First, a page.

I have also approved new signage for the SwimRVA building near Iron Bridge Road. As supervisor, these are just a few things I have done to care for, maintain and enhance our infrastructure and facilities. Moving forward, let’s continue to grow the Dale District together.

Tammy Ridout, Dale (R)
The main issue currently facing Chesterfield County is maintaining the infrastructure in both the school system and in the public service areas.
The fire stations at Five Forks and Nash are still low on the infrastructure maintenance list despite the passing of the 2007 to 2009 recession.
The crime rate in Dale District is second only to Bermuda District. Dale District has a large senior population that needs first responders. Well maintained fire and police services improve the safety of all citizens, lower home insurance rates for residents, and stabilize or increase property values.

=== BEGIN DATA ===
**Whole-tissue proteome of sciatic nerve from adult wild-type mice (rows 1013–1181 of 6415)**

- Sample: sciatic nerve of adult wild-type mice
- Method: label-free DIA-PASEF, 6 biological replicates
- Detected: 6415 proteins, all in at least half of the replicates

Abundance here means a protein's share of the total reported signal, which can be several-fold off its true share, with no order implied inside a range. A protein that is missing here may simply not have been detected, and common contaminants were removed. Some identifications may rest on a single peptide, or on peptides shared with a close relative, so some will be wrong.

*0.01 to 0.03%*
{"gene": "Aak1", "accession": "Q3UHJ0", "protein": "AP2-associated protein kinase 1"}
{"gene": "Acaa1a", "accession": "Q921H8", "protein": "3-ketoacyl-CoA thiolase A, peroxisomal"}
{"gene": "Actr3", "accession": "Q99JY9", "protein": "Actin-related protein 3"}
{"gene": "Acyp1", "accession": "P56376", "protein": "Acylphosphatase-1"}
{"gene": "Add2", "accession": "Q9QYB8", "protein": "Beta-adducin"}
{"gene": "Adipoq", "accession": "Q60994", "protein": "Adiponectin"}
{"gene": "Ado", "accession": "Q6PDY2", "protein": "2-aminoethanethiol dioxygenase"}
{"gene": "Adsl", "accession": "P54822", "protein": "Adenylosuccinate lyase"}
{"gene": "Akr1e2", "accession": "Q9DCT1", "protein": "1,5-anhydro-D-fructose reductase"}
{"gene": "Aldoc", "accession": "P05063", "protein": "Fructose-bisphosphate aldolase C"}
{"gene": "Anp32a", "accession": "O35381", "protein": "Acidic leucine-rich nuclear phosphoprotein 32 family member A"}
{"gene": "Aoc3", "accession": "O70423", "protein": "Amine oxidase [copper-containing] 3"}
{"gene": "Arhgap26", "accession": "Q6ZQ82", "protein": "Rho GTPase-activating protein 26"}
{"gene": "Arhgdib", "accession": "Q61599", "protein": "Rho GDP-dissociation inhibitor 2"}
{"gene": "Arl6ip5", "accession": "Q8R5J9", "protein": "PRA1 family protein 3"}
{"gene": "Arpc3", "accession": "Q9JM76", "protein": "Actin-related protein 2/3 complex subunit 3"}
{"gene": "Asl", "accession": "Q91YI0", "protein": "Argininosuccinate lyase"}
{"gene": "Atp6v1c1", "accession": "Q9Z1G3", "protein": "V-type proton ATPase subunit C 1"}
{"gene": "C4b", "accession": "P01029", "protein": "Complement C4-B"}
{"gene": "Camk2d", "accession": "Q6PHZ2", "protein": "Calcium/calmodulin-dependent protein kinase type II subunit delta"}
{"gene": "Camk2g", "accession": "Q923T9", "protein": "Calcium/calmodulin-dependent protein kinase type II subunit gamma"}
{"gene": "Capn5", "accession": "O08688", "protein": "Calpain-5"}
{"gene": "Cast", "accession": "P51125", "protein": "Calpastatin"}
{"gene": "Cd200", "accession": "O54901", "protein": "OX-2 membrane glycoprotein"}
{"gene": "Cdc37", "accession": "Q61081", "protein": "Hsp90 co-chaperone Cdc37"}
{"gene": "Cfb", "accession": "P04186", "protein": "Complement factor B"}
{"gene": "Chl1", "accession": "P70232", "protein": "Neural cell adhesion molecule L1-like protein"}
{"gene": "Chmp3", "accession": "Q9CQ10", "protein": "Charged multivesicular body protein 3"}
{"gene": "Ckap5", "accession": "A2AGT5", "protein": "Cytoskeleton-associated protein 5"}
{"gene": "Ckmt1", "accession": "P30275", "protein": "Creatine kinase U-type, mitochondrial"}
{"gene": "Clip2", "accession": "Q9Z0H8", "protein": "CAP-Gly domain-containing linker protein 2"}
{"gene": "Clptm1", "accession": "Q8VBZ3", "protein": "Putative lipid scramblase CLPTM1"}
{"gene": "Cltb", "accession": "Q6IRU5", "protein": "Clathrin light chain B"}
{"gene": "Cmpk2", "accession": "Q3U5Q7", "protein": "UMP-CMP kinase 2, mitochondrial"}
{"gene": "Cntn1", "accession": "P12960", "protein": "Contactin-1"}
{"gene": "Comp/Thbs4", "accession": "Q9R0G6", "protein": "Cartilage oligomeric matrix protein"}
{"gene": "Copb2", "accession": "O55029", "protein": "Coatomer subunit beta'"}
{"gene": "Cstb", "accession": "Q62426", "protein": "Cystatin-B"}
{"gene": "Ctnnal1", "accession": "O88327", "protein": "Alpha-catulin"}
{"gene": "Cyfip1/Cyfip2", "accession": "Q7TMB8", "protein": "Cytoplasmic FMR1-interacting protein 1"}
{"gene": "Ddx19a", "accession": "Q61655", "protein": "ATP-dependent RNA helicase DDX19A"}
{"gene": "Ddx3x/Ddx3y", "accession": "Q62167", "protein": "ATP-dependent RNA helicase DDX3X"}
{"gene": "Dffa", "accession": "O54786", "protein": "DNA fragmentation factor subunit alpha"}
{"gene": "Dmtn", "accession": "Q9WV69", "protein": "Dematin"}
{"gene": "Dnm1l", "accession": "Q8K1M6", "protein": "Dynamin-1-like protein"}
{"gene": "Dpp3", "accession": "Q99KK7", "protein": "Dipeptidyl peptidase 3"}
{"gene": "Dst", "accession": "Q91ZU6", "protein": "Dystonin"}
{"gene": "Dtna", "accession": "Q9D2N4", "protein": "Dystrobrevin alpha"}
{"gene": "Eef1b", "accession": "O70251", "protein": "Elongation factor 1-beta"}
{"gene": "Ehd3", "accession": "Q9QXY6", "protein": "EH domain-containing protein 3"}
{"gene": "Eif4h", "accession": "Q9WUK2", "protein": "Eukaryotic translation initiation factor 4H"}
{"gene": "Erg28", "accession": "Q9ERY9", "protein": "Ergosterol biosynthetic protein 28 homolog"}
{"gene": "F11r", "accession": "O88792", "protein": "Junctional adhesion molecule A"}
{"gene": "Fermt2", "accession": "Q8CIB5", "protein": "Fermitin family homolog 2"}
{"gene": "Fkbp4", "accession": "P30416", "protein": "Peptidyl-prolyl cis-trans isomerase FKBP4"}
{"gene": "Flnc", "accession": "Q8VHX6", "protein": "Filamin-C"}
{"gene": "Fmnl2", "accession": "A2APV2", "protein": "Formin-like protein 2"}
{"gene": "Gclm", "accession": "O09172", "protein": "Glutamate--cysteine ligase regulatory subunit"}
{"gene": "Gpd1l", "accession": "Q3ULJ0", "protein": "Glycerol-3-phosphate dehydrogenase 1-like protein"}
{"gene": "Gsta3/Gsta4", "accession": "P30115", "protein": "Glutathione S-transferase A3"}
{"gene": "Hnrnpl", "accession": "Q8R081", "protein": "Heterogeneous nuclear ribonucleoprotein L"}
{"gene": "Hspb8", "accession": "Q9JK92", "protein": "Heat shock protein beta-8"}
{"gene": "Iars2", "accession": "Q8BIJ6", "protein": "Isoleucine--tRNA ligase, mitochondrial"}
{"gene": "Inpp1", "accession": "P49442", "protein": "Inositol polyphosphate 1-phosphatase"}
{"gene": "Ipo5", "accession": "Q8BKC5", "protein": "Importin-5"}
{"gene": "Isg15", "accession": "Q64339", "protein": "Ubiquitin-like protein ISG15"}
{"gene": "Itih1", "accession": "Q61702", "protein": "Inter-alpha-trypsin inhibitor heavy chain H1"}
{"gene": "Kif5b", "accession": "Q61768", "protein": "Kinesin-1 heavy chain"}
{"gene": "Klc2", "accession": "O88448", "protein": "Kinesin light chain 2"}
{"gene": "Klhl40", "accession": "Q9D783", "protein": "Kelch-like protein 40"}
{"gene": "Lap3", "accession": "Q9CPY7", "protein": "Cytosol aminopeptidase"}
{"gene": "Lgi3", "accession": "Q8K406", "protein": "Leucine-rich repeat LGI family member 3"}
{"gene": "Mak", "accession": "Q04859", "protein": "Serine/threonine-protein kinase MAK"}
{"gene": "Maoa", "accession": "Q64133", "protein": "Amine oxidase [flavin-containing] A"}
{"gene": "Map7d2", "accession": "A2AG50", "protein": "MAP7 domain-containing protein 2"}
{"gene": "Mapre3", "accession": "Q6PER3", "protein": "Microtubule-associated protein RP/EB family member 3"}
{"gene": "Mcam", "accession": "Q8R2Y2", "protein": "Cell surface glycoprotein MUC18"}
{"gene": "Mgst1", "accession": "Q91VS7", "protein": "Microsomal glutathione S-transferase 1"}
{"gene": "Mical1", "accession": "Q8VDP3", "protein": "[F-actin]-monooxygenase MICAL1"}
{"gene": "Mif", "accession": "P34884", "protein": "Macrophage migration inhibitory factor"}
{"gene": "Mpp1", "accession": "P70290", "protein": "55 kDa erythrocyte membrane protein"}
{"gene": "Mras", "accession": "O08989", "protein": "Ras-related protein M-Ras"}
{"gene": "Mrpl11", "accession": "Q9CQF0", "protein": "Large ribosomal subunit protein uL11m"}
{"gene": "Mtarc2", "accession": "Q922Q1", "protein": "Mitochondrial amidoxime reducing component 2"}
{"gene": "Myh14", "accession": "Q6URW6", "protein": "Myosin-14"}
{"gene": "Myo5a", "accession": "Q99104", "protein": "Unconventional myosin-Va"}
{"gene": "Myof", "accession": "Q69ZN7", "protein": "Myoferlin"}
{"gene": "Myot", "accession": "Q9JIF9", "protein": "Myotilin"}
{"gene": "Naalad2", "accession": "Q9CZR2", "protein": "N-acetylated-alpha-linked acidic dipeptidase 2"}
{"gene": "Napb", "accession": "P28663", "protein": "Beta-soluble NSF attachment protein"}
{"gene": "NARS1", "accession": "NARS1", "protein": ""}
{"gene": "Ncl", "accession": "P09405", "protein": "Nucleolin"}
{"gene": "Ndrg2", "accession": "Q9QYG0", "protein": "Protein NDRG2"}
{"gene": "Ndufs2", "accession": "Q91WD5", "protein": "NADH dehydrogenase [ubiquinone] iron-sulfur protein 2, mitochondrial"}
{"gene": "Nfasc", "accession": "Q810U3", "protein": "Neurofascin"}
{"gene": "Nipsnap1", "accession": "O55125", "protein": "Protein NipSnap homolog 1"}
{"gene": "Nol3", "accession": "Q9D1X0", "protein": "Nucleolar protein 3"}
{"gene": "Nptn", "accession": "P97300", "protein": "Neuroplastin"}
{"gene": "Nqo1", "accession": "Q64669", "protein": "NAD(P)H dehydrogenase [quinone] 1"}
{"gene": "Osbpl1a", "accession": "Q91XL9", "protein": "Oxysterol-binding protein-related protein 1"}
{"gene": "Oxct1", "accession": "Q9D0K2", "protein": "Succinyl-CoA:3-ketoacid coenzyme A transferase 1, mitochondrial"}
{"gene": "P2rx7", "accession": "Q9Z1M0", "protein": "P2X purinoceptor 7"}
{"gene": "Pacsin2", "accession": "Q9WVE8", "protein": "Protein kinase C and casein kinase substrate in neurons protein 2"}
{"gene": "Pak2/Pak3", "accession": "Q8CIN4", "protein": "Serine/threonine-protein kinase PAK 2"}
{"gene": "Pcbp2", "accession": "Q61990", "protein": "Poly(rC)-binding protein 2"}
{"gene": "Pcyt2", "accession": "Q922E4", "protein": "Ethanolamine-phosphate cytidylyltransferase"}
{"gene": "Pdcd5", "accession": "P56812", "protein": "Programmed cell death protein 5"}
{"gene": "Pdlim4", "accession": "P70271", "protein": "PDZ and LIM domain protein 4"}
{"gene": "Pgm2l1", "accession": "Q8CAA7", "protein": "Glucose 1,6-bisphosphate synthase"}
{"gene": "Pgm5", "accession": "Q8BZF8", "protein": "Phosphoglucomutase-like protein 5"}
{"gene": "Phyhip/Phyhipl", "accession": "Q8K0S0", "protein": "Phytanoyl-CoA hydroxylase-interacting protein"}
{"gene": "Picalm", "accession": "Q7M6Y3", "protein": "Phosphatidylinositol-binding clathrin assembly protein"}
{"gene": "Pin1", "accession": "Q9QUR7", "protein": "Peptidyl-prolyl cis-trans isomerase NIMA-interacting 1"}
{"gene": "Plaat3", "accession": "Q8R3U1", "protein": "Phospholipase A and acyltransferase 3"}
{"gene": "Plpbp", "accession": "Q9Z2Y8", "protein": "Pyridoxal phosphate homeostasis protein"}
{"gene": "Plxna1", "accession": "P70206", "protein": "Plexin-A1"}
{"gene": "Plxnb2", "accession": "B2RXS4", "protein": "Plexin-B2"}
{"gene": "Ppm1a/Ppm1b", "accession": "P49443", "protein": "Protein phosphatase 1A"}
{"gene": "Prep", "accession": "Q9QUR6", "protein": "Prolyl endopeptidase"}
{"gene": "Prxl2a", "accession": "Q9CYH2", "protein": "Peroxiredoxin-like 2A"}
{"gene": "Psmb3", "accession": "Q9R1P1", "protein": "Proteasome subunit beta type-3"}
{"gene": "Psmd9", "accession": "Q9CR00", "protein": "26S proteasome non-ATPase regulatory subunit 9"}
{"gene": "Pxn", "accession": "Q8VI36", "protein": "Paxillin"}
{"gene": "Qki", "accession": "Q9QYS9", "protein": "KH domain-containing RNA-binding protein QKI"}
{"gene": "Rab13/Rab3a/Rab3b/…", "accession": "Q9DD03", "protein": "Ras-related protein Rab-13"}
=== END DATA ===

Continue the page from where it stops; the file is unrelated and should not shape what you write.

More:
In order to support and improve the county infrastructure, I would expand the county’s business community.
Two initial ways of aiding in this expansion include:
A. Streamlining the county’s permit processes in order to get businesses up and running in a more efficient matter. It takes an average of seven months to get a site permit in Chesterfield County.
B. Encouraging citizens to participate early in the zoning process to express their concerns over infrastructure needs.
Developers are anxious to begin work on business and housing projects as zoning cases come before the Planning Commission and the Board of Supervisors.
Infrastructure needs as identified by interested citizens can be satisfied with a larger tax base. Developer interests and citizen concerns are not always opposing factors. Business growth will expand the tax base as well as enlarge the tax-paying workforce housed in the county.